The best 27 inch gaming monitor with a 4k screen that we've tested is the LG 27GN950-B. It's one of the few 4k monitors available with a high 144Hz refresh rate, and you can overclock it up to 160Hz for even more responsiveness. However, you need a high-end graphics card that supports VESA Display Stream Compression and a DisplayPort cable to reach that frame rate. It doesn't support HDMI 2.1, so it can only reach a max of 60Hz over an HDMI connection.
It's packed with gaming features that most people should enjoy. It has an incredibly fast response time whether you're gaming at its max refresh rate or 60Hz, so even though it doesn't have a Black Frame Insertion feature, motion still looks extra smooth. It has both FreeSync support and G-SYNC compatibility, and its input lag is incredibly low. Its 4k resolution delivers crisp images, and it's decent for HDR gaming because it displays a wide color gamut while also getting bright enough to make small highlights stand out in HDR.
Unfortunately, it has disappointing ergonomics, and you can't swivel it. This means it may be difficult to place in an ideal viewing position. Due to its IPS panel, it has a low contrast ratio, and even though it has an edge-lit local dimming feature, it performs terribly and could get distracting when using it in a dark room. Besides these issues, if you're in the market for a 4k monitor with a high refresh rate, this is one of the best gaming monitors we've tested.
The best budget 27 inch gaming monitor we've tested is the Gigabyte G27Q. It has a 1440p screen that delivers sharp images and text, and like most IPS panels, it has wide viewing angles. The build quality is good, but the stand is limited in ergonomic adjustments, making it harder to place the screen at a comfortable viewing position. It handles reflections well and overcomes glare easily, even in bright, sunny settings.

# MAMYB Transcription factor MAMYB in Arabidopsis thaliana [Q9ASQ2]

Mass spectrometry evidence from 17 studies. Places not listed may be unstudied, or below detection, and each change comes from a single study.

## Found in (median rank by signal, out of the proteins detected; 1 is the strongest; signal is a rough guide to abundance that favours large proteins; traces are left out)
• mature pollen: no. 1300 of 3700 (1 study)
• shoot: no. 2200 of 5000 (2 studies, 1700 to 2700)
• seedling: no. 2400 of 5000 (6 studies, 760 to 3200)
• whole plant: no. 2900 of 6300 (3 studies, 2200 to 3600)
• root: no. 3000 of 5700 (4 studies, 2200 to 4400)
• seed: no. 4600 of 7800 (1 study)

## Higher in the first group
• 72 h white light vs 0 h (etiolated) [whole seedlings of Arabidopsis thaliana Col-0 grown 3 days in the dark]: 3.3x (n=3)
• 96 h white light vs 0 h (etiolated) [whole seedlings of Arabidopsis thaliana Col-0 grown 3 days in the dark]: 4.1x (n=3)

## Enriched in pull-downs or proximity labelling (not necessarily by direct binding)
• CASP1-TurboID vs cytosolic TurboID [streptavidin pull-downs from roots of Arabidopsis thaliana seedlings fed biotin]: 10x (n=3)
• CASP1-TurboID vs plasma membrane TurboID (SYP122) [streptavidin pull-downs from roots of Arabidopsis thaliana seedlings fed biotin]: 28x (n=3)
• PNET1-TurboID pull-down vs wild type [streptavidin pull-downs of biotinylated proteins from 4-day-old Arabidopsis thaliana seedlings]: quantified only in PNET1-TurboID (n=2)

It has great motion handling thanks to its quick response time and 144Hz refresh rate. It supports FreeSync natively and is compatible with NVIDIA's G-SYNC to minimize screen tearing. It has an optional Black Frame Insertion feature, although it isn't usable simultaneously with VRR, and it only works over a relatively narrow frequency range. It displays a wide color gamut and gets decently bright in HDR, but it isn't quite bright enough for a true cinematic HDR experience.
There are two USB inputs for charging and data, and there's also a pair of speakers built-in. You can add a virtual crosshair, frame rate counter, and there's software that lets you control the settings with your mouse and keyboard. The backlight is flicker-free, which helps reduce eye strain. Overall, it's a good budget gaming monitor that won't break the bank.
Mar 18, 2021: Minor text and structure changes; no change in recommendations.
Jan 22, 2021: Replaced the Acer Predator X27 with the LG 27GN950-B because it's cheaper and easier to find; replaced the ASU VG279Q with the Acer Nitro XF273 because of its quicker response time; replaced with the Gigabyte G27QC with the G27Q.
Nov 23, 2020: Removed the ASUS VG27AQ, ASUS VG27VQ, and LG 27GL650F-B; added the Samsung Odyssey G7, ASUS VG279Q, and Gigabyte G27QC.
Jul 16, 2020: Replaced the ASUS PG279QZ with the ViewSonic XG270QG; removed the Acer Nitro XV273X; added the ASUS VG279QM as Best Monitor For Esports Gaming.
Mar 18, 2020: Replaced the LG 27UK650-W with the Acer Predator X27, the HP 27F with the ASUS TUF VG27VQ, and the Samsung C27F398 with the LG 27GL650F-B.
Our recommendations are based on what we think are the best 27 inch gaming monitors currently available. They are adapted to be valid for most people. Rating is based on our review, factoring in price and feedback from our visitors.
If you would prefer to make your own decision, here is the list of all of our monitor reviews. Be careful not to get too caught up in the details. Most monitors are good enough to please most people, and the things we fault monitors on are often not noticeable unless you really look for them.